The Mind-Body-Food Connection







The Mind-Body-Food Connection

I’m all for giving up food that doesn’t work well with your body. If you drink dairy and it doesn’t feel good in your body, then don’t drink it. If sugar makes you hyperactive then settle down on the sweeteners. If wheat and gluten clogs up your digestive system then don’t eat that either. There are certain foods that we’ve somehow made “normal” in our western diets that aren’t particularly good for any of us, no matter what size or shape or constitution we are.

Where the problem comes in is what I call the mind-body-food connection. When my acne was severe and healing I became obsessed with what I ate. So obsessed in fact that I was verging on an eating disorder. I’d be riddled with guilt when I consumed a single slice of white bread or a bite of my friends ice cream. I was certain that even just a tiny bit of “bad food” would result in a pimple, or three or four and that my lack of discipline was the cause. I’d even at times consider the idea of throwing up after I’d just eaten which rang huge alarm bells for me. Luckily I was aware and conscious enough to realize that my thought patterns were stupid enough (and serious enough) to do something about before I actually did develop a full blown eating disorder.

I guess sometimes we forget that eating disorders or obsessions with food can manifest themselves in ways more than just for people feeling as though they’re fat. I’ve met many, many men and women dealing with troubled skin who are happy about their weight but unhappy about their skin. They’re battling with the beginnings of an eating disorder brought on by anxiety over the food they’re eating to clear their acne.

I cannot stress how important it is to work on our emotional well being in combination with switching to a healthier diet for the skin. In the past we’ve all throught it was just overweight or obese people that needed to undergo counseling and mind work throughout a diet. But in my opinion we all do.

Many of us have such a strong attachments and addictions to food. For me personally there are many foods that I hold an association of comfort with. Most of my comfort foods are “kid foods”. They’re foods that I was given as a child so I associate them with the loving sweetness of my mother when I was growing up, or the time I spent hibernating in my room as a teenager. Whenever I’m feeling stressed or sad and every time I detox I crave these comfort foods – hot english tea with milk, toasted sandwiches, sweet pudding, mashed potato, cookies, chocolate, and even kid meats like sausages believe it or not!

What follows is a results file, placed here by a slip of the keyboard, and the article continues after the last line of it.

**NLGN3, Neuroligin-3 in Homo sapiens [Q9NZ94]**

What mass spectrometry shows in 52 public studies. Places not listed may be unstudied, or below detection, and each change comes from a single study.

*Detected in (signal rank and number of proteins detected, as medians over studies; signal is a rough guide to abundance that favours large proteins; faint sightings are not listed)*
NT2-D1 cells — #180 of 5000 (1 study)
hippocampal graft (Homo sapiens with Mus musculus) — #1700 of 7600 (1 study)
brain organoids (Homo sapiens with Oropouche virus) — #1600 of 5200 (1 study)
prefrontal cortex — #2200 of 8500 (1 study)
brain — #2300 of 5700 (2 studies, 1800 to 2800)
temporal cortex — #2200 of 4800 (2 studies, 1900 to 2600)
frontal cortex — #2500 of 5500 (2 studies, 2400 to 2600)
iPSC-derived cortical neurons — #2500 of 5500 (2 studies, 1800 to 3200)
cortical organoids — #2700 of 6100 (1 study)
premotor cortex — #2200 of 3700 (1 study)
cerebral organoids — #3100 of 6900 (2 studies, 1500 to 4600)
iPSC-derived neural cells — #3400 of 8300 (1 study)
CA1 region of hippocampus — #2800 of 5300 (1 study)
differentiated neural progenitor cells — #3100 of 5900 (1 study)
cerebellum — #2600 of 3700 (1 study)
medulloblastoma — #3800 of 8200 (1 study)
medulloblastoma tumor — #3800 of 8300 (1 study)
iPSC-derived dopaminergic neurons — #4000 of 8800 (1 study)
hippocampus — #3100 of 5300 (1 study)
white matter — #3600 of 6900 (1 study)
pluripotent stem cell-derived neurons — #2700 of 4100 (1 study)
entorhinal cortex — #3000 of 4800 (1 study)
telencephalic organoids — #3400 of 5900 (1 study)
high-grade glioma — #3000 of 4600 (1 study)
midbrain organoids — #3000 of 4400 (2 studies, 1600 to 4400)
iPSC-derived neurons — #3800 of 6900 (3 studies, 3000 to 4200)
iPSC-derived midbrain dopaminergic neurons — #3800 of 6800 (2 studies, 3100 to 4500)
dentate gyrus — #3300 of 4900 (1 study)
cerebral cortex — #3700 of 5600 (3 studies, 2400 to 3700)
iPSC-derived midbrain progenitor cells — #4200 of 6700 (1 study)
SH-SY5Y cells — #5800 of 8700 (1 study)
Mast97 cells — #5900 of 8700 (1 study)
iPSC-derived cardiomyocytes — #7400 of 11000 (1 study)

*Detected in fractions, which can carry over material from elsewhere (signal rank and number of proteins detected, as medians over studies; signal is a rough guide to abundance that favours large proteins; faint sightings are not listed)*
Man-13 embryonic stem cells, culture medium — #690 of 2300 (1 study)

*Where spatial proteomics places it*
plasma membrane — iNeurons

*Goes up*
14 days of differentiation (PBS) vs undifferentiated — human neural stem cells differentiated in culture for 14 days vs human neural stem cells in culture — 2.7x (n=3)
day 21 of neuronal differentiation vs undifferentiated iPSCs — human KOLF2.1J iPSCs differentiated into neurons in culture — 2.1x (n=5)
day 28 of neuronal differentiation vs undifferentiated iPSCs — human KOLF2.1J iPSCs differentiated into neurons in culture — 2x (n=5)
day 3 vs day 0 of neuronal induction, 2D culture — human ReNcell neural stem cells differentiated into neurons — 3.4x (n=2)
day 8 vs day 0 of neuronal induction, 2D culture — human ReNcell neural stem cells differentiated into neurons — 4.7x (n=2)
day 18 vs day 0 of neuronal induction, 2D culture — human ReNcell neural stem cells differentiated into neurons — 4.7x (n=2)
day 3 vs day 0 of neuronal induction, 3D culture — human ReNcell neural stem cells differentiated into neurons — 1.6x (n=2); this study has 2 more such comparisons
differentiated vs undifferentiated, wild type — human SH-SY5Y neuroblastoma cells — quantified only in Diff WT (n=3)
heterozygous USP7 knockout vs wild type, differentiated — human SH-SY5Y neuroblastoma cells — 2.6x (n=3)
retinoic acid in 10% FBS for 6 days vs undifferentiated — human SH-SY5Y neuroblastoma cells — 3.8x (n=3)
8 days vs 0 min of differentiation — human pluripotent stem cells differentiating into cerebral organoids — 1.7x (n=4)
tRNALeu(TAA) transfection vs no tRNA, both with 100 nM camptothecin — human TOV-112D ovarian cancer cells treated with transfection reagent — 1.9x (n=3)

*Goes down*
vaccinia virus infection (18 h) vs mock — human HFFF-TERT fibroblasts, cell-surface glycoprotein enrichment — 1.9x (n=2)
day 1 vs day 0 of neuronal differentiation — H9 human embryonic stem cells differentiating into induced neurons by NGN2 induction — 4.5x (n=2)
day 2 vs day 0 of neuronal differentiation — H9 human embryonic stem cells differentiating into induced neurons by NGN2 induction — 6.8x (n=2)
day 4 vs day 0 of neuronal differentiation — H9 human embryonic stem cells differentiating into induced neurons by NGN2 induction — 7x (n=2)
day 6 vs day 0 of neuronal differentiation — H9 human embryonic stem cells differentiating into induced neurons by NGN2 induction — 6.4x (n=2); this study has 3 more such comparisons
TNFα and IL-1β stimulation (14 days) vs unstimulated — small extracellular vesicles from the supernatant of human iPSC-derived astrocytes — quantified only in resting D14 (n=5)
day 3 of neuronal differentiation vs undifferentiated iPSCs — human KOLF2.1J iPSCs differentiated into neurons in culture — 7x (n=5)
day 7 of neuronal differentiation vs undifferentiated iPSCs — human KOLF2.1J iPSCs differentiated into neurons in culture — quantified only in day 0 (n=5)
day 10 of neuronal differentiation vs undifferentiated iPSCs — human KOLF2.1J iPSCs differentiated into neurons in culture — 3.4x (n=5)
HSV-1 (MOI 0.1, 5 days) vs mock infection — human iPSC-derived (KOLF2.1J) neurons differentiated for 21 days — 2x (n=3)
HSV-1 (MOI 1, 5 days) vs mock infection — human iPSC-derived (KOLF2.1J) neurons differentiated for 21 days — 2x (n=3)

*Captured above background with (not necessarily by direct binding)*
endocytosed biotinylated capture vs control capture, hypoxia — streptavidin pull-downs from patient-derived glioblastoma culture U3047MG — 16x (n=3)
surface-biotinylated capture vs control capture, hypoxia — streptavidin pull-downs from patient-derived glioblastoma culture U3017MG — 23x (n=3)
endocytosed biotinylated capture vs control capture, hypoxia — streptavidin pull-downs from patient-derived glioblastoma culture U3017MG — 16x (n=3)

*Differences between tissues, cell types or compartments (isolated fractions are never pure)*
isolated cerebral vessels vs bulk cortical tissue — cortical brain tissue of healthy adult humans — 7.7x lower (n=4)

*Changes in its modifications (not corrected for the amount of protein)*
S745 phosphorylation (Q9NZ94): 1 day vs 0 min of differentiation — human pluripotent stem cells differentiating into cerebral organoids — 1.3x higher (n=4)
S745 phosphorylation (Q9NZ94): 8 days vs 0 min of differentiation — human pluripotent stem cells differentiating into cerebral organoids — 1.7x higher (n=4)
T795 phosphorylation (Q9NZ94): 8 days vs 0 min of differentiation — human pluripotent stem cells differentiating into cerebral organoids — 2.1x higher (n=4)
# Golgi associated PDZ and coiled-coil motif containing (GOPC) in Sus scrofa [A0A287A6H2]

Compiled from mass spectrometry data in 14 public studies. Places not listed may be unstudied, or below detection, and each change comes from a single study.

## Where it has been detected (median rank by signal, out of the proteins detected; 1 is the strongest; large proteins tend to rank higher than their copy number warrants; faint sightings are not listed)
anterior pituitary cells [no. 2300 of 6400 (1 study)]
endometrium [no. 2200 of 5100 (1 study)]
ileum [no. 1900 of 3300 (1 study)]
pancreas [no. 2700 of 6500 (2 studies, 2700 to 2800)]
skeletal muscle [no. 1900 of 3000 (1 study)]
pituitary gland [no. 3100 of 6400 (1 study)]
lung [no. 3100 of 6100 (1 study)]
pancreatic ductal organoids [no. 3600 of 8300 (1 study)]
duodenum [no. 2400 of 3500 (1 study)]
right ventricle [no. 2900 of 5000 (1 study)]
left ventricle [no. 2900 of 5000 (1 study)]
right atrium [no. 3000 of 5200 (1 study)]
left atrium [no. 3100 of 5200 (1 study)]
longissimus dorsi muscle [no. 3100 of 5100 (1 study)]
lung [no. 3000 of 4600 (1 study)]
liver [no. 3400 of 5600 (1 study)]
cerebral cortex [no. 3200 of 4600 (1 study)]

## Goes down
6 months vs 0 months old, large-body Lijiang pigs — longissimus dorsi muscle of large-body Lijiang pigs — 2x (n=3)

Please know that these cravings are completely normal, there is nothing wrong with you if you get them. We are very complicated little beings with very complicated minds. And sometimes our emotions and energy wants something different to what our body or minds want. This is where the guilt sets in.

Say for example you’re craving sugar so badly. You are just dying for anything sweet. What’s likely happening is your energy and emotions are craving the sweetness in life. You’re craving that love and nurturing that only a a parent, lover, best friend or open hearted connection to the universe can send your way. You may be feeling a little lost or empty so your energy truly believes that a hit of sugar can fill you right back up again. But your mind and body disagrees. Your intellectual mind is certain that the sugar will give you a breakout and your body knows that it’s not going to make your physical self feel very good at all. See the pushing and pulling that’s going on here? This is where the internal tug of war and guilt comes in. If your emotions win then guilt comes with it, but if your mind wins then you can get a little resentful and annoyed with yourself and the situation that you’re in.

This is just one very common example of our mind-body-food connection. It’s this mindset of what we put into our bodies and this internal tug of war that we need to emotionally work on. Only then can we fully and gloriously glide into a healthy new way of eating without any form of struggle or negative emotion. You can try putting on a brave face and pretending that you’re all good and strong and you can make huge shifts in your diet without any internal struggle, but I challenge you to remove all masks and look within to see if there really is truth in that. Because only when we’re honest with ourselves can the ease of the flow begin to happen.